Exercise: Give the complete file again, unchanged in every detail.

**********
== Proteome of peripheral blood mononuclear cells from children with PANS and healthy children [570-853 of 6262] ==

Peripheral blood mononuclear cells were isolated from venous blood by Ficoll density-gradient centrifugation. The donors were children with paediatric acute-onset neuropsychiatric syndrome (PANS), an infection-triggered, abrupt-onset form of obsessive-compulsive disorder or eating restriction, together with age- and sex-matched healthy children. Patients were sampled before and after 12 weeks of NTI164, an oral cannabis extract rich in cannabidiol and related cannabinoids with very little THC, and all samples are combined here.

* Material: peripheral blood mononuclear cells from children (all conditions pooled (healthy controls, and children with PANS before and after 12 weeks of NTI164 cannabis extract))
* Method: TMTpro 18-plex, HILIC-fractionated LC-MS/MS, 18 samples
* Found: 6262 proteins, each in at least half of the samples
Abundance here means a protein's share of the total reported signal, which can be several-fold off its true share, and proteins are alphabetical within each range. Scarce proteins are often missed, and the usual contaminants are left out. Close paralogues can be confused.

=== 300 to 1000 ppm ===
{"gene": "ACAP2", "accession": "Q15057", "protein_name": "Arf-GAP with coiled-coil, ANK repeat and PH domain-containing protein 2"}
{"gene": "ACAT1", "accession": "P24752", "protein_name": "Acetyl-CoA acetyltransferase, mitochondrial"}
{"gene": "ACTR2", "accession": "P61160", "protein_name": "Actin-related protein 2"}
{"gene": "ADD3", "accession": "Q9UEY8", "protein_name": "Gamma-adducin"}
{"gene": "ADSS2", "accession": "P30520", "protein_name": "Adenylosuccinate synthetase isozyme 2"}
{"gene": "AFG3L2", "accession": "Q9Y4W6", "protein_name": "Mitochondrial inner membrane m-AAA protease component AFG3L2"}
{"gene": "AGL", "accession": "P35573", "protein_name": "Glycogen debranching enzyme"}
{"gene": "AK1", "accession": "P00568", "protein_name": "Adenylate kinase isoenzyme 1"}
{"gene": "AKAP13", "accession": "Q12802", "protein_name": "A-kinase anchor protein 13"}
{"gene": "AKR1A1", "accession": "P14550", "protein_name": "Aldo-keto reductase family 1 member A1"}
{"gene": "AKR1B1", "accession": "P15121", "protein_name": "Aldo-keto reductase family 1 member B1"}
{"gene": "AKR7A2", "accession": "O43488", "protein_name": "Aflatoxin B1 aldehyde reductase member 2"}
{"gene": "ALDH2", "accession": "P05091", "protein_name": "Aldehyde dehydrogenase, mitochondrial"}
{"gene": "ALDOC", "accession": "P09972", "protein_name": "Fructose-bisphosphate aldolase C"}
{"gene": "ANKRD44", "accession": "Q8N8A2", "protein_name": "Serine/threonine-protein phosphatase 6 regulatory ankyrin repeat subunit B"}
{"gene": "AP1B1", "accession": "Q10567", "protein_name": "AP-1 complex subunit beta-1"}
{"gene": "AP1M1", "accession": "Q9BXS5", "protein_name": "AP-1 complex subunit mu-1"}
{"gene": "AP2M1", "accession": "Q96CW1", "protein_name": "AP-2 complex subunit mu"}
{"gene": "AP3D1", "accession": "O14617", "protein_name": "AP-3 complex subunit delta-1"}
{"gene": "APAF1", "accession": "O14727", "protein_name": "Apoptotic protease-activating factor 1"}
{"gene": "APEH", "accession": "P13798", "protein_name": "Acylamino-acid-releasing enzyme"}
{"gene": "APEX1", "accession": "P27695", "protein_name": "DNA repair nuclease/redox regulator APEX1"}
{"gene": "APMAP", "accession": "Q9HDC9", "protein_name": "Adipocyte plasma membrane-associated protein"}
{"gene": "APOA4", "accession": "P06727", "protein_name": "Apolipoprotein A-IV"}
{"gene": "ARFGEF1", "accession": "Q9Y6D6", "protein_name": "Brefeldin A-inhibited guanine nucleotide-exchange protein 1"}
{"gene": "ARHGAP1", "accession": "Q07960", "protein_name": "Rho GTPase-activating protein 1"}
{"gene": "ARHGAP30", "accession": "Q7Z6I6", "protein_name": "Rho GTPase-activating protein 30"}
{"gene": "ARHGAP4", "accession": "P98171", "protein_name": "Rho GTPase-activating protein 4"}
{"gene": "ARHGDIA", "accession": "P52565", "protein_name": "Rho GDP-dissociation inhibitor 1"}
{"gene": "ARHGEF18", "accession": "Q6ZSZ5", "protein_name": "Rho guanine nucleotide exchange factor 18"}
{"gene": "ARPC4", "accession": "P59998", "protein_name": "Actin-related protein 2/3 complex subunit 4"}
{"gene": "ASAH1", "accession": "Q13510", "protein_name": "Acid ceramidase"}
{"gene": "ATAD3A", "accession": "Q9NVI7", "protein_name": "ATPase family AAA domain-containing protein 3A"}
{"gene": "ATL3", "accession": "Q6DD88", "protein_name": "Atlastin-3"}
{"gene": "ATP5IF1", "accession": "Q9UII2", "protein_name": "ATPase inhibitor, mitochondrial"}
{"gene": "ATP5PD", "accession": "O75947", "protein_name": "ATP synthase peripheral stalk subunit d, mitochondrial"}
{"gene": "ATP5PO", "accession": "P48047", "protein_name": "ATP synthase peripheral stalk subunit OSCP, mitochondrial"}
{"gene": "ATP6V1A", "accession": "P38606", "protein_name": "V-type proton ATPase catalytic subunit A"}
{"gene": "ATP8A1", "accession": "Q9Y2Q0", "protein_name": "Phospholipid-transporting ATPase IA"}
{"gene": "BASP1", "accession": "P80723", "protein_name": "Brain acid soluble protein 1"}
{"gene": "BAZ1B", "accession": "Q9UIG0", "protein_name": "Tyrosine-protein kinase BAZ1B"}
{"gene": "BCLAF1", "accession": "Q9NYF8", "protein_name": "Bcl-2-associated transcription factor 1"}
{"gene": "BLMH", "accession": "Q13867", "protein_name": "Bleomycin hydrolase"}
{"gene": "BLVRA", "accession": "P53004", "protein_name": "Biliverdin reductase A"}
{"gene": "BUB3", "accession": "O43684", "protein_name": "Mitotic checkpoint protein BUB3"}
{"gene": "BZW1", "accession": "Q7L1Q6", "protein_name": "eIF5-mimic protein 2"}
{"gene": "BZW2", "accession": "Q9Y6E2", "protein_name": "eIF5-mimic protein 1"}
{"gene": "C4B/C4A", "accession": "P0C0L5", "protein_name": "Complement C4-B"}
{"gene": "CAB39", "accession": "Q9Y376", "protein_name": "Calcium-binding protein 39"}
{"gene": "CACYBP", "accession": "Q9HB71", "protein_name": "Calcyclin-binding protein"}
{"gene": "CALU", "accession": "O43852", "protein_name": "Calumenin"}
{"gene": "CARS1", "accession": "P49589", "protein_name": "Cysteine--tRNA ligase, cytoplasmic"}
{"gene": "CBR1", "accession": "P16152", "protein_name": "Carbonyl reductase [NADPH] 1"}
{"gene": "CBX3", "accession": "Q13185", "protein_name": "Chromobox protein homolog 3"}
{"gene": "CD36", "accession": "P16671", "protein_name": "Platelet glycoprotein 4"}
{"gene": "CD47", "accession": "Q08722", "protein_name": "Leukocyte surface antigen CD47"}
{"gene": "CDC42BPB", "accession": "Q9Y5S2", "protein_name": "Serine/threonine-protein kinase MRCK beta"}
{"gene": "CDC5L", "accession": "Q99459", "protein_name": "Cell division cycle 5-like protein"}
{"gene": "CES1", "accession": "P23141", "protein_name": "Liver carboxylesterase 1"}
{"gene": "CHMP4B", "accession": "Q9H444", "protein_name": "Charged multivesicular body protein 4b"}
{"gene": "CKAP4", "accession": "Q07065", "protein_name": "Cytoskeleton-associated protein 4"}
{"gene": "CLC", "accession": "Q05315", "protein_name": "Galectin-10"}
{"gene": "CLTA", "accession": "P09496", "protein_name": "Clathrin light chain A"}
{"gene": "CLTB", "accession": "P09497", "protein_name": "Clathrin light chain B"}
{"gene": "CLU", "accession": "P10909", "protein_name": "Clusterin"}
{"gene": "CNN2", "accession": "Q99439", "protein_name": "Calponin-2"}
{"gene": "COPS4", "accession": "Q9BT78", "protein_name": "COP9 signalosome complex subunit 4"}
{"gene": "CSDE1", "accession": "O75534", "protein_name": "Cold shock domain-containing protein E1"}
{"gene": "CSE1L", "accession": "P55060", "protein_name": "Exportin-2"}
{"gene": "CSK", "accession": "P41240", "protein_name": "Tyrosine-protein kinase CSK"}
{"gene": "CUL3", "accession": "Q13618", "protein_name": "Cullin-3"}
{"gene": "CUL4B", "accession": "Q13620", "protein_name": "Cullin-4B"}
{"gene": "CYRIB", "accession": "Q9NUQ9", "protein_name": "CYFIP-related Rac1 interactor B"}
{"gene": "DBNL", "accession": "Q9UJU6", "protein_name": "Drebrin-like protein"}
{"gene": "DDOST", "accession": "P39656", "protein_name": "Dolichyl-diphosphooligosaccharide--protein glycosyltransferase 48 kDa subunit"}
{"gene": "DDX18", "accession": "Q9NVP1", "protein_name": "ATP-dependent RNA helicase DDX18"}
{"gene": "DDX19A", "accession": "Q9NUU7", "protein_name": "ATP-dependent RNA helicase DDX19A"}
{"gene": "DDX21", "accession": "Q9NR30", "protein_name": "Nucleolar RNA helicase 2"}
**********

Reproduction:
== Proteome of peripheral blood mononuclear cells from children with PANS and healthy children [570-853 of 6262] ==

Peripheral blood mononuclear cells were isolated from venous blood by Ficoll density-gradient centrifugation. The donors were children with paediatric acute-onset neuropsychiatric syndrome (PANS), an infection-triggered, abrupt-onset form of obsessive-compulsive disorder or eating restriction, together with age- and sex-matched healthy children. Patients were sampled before and after 12 weeks of NTI164, an oral cannabis extract rich in cannabidiol and related cannabinoids with very little THC, and all samples are combined here.

* Material: peripheral blood mononuclear cells from children (all conditions pooled (healthy controls, and children with PANS before and after 12 weeks of NTI164 cannabis extract))
* Method: TMTpro 18-plex, HILIC-fractionated LC-MS/MS, 18 samples
* Found: 6262 proteins, each in at least half of the samples
Abundance here means a protein's share of the total reported signal, which can be several-fold off its true share, and proteins are alphabetical within each range. Scarce proteins are often missed, and the usual contaminants are left out. Close paralogues can be confused.

=== 300 to 1000 ppm ===
{"gene": "ACAP2", "accession": "Q15057", "protein_name": "Arf-GAP with coiled-coil, ANK repeat and PH domain-containing protein 2"}
{"gene": "ACAT1", "accession": "P24752", "protein_name": "Acetyl-CoA acetyltransferase, mitochondrial"}
{"gene": "ACTR2", "accession": "P61160", "protein_name": "Actin-related protein 2"}
{"gene": "ADD3", "accession": "Q9UEY8", "protein_name": "Gamma-adducin"}
{"gene": "ADSS2", "accession": "P30520", "protein_name": "Adenylosuccinate synthetase isozyme 2"}
{"gene": "AFG3L2", "accession": "Q9Y4W6", "protein_name": "Mitochondrial inner membrane m-AAA protease component AFG3L2"}
{"gene": "AGL", "accession": "P35573", "protein_name": "Glycogen debranching enzyme"}
{"gene": "AK1", "accession": "P00568", "protein_name": "Adenylate kinase isoenzyme 1"}
{"gene": "AKAP13", "accession": "Q12802", "protein_name": "A-kinase anchor protein 13"}
{"gene": "AKR1A1", "accession": "P14550", "protein_name": "Aldo-keto reductase family 1 member A1"}
{"gene": "AKR1B1", "accession": "P15121", "protein_name": "Aldo-keto reductase family 1 member B1"}
{"gene": "AKR7A2", "accession": "O43488", "protein_name": "Aflatoxin B1 aldehyde reductase member 2"}
{"gene": "ALDH2", "accession": "P05091", "protein_name": "Aldehyde dehydrogenase, mitochondrial"}
{"gene": "ALDOC", "accession": "P09972", "protein_name": "Fructose-bisphosphate aldolase C"}
{"gene": "ANKRD44", "accession": "Q8N8A2", "protein_name": "Serine/threonine-protein phosphatase 6 regulatory ankyrin repeat subunit B"}
{"gene": "AP1B1", "accession": "Q10567", "protein_name": "AP-1 complex subunit beta-1"}
{"gene": "AP1M1", "accession": "Q9BXS5", "protein_name": "AP-1 complex subunit mu-1"}
{"gene": "AP2M1", "accession": "Q96CW1", "protein_name": "AP-2 complex subunit mu"}
{"gene": "AP3D1", "accession": "O14617", "protein_name": "AP-3 complex subunit delta-1"}
{"gene": "APAF1", "accession": "O14727", "protein_name": "Apoptotic protease-activating factor 1"}
{"gene": "APEH", "accession": "P13798", "protein_name": "Acylamino-acid-releasing enzyme"}
{"gene": "APEX1", "accession": "P27695", "protein_name": "DNA repair nuclease/redox regulator APEX1"}
{"gene": "APMAP", "accession": "Q9HDC9", "protein_name": "Adipocyte plasma membrane-associated protein"}
{"gene": "APOA4", "accession": "P06727", "protein_name": "Apolipoprotein A-IV"}
{"gene": "ARFGEF1", "accession": "Q9Y6D6", "protein_name": "Brefeldin A-inhibited guanine nucleotide-exchange protein 1"}
{"gene": "ARHGAP1", "accession": "Q07960", "protein_name": "Rho GTPase-activating protein 1"}
{"gene": "ARHGAP30", "accession": "Q7Z6I6", "protein_name": "Rho GTPase-activating protein 30"}
{"gene": "ARHGAP4", "accession": "P98171", "protein_name": "Rho GTPase-activating protein 4"}
{"gene": "ARHGDIA", "accession": "P52565", "protein_name": "Rho GDP-dissociation inhibitor 1"}
{"gene": "ARHGEF18", "accession": "Q6ZSZ5", "protein_name": "Rho guanine nucleotide exchange factor 18"}
{"gene": "ARPC4", "accession": "P59998", "protein_name": "Actin-related protein 2/3 complex subunit 4"}
{"gene": "ASAH1", "accession": "Q13510", "protein_name": "Acid ceramidase"}
{"gene": "ATAD3A", "accession": "Q9NVI7", "protein_name": "ATPase family AAA domain-containing protein 3A"}
{"gene": "ATL3", "accession": "Q6DD88", "protein_name": "Atlastin-3"}
{"gene": "ATP5IF1", "accession": "Q9UII2", "protein_name": "ATPase inhibitor, mitochondrial"}
{"gene": "ATP5PD", "accession": "O75947", "protein_name": "ATP synthase peripheral stalk subunit d, mitochondrial"}
{"gene": "ATP5PO", "accession": "P48047", "protein_name": "ATP synthase peripheral stalk subunit OSCP, mitochondrial"}
{"gene": "ATP6V1A", "accession": "P38606", "protein_name": "V-type proton ATPase catalytic subunit A"}
{"gene": "ATP8A1", "accession": "Q9Y2Q0", "protein_name": "Phospholipid-transporting ATPase IA"}
{"gene": "BASP1", "accession": "P80723", "protein_name": "Brain acid soluble protein 1"}
{"gene": "BAZ1B", "accession": "Q9UIG0", "protein_name": "Tyrosine-protein kinase BAZ1B"}
{"gene": "BCLAF1", "accession": "Q9NYF8", "protein_name": "Bcl-2-associated transcription factor 1"}
{"gene": "BLMH", "accession": "Q13867", "protein_name": "Bleomycin hydrolase"}
{"gene": "BLVRA", "accession": "P53004", "protein_name": "Biliverdin reductase A"}
{"gene": "BUB3", "accession": "O43684", "protein_name": "Mitotic checkpoint protein BUB3"}
{"gene": "BZW1", "accession": "Q7L1Q6", "protein_name": "eIF5-mimic protein 2"}
{"gene": "BZW2", "accession": "Q9Y6E2", "protein_name": "eIF5-mimic protein 1"}
{"gene": "C4B/C4A", "accession": "P0C0L5", "protein_name": "Complement C4-B"}
{"gene": "CAB39", "accession": "Q9Y376", "protein_name": "Calcium-binding protein 39"}
{"gene": "CACYBP", "accession": "Q9HB71", "protein_name": "Calcyclin-binding protein"}
{"gene": "CALU", "accession": "O43852", "protein_name": "Calumenin"}
{"gene": "CARS1", "accession": "P49589", "protein_name": "Cysteine--tRNA ligase, cytoplasmic"}
{"gene": "CBR1", "accession": "P16152", "protein_name": "Carbonyl reductase [NADPH] 1"}
{"gene": "CBX3", "accession": "Q13185", "protein_name": "Chromobox protein homolog 3"}
{"gene": "CD36", "accession": "P16671", "protein_name": "Platelet glycoprotein 4"}
{"gene": "CD47", "accession": "Q08722", "protein_name": "Leukocyte surface antigen CD47"}
{"gene": "CDC42BPB", "accession": "Q9Y5S2", "protein_name": "Serine/threonine-protein kinase MRCK beta"}
{"gene": "CDC5L", "accession": "Q99459", "protein_name": "Cell division cycle 5-like protein"}
{"gene": "CES1", "accession": "P23141", "protein_name": "Liver carboxylesterase 1"}
{"gene": "CHMP4B", "accession": "Q9H444", "protein_name": "Charged multivesicular body protein 4b"}
{"gene": "CKAP4", "accession": "Q07065", "protein_name": "Cytoskeleton-associated protein 4"}
{"gene": "CLC", "accession": "Q05315", "protein_name": "Galectin-10"}
{"gene": "CLTA", "accession": "P09496", "protein_name": "Clathrin light chain A"}
{"gene": "CLTB", "accession": "P09497", "protein_name": "Clathrin light chain B"}
{"gene": "CLU", "accession": "P10909", "protein_name": "Clusterin"}
{"gene": "CNN2", "accession": "Q99439", "protein_name": "Calponin-2"}
{"gene": "COPS4", "accession": "Q9BT78", "protein_name": "COP9 signalosome complex subunit 4"}
{"gene": "CSDE1", "accession": "O75534", "protein_name": "Cold shock domain-containing protein E1"}
{"gene": "CSE1L", "accession": "P55060", "protein_name": "Exportin-2"}
{"gene": "CSK", "accession": "P41240", "protein_name": "Tyrosine-protein kinase CSK"}
{"gene": "CUL3", "accession": "Q13618", "protein_name": "Cullin-3"}
{"gene": "CUL4B", "accession": "Q13620", "protein_name": "Cullin-4B"}
{"gene": "CYRIB", "accession": "Q9NUQ9", "protein_name": "CYFIP-related Rac1 interactor B"}
{"gene": "DBNL", "accession": "Q9UJU6", "protein_name": "Drebrin-like protein"}
{"gene": "DDOST", "accession": "P39656", "protein_name": "Dolichyl-diphosphooligosaccharide--protein glycosyltransferase 48 kDa subunit"}
{"gene": "DDX18", "accession": "Q9NVP1", "protein_name": "ATP-dependent RNA helicase DDX18"}
{"gene": "DDX19A", "accession": "Q9NUU7", "protein_name": "ATP-dependent RNA helicase DDX19A"}
{"gene": "DDX21", "accession": "Q9NR30", "protein_name": "Nucleolar RNA helicase 2"}